Devil’s Pass is yet another found-footage movie. Featuring yet another group of college students following the trail of some long-dead mystery. Or is it?
The movie’s premise is rather simple at first: a group of students travels to the Ural mountains in northern Russia to investigate the 1959 Dyatlov Pass incident. During the Cold War reports emerged of a group of nine youths who traveled across the northern Urals on a ski trek. The skiers were found dead, but under mysterious circumstances. Official reports state the group died of hypothermia, but there were questions. Why were some bare foot? Why were the bodies scattered far apart? Why was one members showing signs of radiation? These question were never answered.
The group discovers more unanswered questions atop the mountain. Why are there always large footprints in the snow which never lead anywhere? What lies behind the steel door in the mountain that locks from the outside? I would love you tell you more, but I just don’t want to spoil anything else. The story unfolds in an interesting way that reminds me slightly of cult classic, Twelve Monkeys.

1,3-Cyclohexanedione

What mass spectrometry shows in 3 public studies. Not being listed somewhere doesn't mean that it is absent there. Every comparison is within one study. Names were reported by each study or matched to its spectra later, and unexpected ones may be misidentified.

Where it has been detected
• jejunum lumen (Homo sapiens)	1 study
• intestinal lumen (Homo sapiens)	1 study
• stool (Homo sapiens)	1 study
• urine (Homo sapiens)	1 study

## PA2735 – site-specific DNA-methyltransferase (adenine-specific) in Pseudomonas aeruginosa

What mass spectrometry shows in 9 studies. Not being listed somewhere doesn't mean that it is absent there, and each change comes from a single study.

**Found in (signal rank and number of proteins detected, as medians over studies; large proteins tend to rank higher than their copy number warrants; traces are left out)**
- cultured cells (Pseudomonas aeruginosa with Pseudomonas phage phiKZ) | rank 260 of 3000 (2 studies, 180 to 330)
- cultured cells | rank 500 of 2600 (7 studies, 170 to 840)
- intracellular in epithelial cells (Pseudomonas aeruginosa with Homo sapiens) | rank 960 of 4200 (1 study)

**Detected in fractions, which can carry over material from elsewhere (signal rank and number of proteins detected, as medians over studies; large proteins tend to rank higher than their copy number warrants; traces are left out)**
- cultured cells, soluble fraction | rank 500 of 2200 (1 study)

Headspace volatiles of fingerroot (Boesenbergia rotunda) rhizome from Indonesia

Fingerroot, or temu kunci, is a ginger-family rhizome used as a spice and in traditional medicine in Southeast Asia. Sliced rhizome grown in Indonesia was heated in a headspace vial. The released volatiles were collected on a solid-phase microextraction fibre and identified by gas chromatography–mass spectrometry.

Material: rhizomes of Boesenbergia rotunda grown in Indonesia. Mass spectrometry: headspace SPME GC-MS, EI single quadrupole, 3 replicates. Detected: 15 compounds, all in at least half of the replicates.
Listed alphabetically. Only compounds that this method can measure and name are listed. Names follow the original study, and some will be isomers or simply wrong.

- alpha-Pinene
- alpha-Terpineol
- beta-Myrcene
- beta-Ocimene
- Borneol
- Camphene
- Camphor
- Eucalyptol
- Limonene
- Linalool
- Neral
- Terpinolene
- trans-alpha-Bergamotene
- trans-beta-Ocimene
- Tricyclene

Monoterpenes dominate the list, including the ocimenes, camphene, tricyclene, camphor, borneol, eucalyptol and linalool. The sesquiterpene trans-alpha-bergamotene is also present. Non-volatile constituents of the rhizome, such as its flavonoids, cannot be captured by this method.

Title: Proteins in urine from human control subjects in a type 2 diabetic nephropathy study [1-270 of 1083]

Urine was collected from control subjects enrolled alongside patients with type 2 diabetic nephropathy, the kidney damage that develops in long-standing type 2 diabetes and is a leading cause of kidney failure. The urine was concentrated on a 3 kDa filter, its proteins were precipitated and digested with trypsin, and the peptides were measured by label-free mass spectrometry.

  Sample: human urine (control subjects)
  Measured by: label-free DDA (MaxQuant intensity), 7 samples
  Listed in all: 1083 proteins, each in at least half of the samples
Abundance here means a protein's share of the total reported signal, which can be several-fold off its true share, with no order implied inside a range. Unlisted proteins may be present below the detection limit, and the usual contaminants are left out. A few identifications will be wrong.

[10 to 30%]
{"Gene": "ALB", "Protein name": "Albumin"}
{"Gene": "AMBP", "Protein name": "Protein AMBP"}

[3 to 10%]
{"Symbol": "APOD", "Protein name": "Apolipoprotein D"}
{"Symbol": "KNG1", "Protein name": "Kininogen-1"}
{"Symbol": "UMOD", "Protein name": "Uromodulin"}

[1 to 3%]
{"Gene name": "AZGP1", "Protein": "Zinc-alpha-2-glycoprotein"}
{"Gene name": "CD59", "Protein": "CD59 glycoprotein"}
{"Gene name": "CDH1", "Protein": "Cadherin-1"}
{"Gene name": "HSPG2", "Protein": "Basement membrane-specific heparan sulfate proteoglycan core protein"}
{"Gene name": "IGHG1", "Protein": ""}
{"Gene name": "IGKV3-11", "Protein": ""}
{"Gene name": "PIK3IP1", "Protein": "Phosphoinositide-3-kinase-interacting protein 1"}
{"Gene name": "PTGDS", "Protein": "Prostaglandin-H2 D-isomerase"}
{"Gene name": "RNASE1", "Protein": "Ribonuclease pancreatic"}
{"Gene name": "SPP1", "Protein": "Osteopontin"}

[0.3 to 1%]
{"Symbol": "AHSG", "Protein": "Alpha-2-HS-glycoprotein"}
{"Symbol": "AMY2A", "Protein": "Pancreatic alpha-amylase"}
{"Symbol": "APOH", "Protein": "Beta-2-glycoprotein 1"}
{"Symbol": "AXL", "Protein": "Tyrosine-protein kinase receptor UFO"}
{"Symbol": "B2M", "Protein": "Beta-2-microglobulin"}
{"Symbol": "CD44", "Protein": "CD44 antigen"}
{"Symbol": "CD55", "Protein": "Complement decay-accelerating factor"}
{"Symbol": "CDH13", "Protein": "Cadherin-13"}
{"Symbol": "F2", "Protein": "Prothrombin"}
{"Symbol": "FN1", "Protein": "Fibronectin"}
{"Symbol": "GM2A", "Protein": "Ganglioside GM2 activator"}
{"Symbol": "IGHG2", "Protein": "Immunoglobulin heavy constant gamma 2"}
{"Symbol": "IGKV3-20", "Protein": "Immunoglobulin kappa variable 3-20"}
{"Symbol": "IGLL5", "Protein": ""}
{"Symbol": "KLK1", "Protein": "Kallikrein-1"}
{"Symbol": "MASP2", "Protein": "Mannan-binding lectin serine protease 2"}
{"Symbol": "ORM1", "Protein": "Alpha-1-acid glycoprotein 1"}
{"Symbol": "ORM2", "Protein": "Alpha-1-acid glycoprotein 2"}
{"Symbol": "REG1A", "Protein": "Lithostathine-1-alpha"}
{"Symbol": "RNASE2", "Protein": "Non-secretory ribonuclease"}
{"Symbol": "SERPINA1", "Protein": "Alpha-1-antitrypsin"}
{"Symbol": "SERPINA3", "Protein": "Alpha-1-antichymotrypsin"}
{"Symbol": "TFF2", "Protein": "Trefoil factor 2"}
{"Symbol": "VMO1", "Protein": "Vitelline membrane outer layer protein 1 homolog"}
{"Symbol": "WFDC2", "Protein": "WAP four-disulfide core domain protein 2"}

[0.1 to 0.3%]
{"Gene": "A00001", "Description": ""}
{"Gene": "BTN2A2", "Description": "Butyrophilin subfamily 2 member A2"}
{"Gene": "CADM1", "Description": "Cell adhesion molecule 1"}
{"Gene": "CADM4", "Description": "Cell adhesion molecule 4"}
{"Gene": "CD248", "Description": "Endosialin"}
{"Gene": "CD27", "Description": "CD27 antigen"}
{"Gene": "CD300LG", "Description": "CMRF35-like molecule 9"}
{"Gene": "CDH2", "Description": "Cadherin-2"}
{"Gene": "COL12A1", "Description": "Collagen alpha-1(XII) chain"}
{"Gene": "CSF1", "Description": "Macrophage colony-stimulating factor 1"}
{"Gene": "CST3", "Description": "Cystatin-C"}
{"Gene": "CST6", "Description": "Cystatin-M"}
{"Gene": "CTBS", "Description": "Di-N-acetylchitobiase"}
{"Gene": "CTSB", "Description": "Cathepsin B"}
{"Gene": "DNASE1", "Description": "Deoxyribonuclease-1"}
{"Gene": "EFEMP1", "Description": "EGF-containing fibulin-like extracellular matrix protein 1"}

I’ve previously reviewed The Jungle – another found-footage movie – but one that the actors didn’t seem to want to be in. However, Devil’s Peak’s cast is interesting, more believable, but sadly not as likable as the director may have intended. Their constant chatter feels incredibly forced and unappealing. There’s the obligatory sex scene, but nothing that goes beyond a 13 rating.
A big gripe – but I find this with most found-footage movies – is the camera work. Yes, I know, found footage camera work is supposed to be amateurish, but in this case there is very little consistency. Sometimes it’s not amateurish enough, appearing too professional, and at times it’s on the other side of the scale completely with the camera wildly swinging about. It also seems to be at odds with the action.
The sound effects are decent. Everything sounds natural, and all of the voices are clear considering most of the movie takes place in heavy winds and in snow. The special effects towards the end are lacklustre, but you cannot expect much more from the genre.
I went into this movie expecting nothing, but came out pleasantly surprised. While promoted as a horror movie, I found it to be an excellent piece of science fiction. Worth a rental.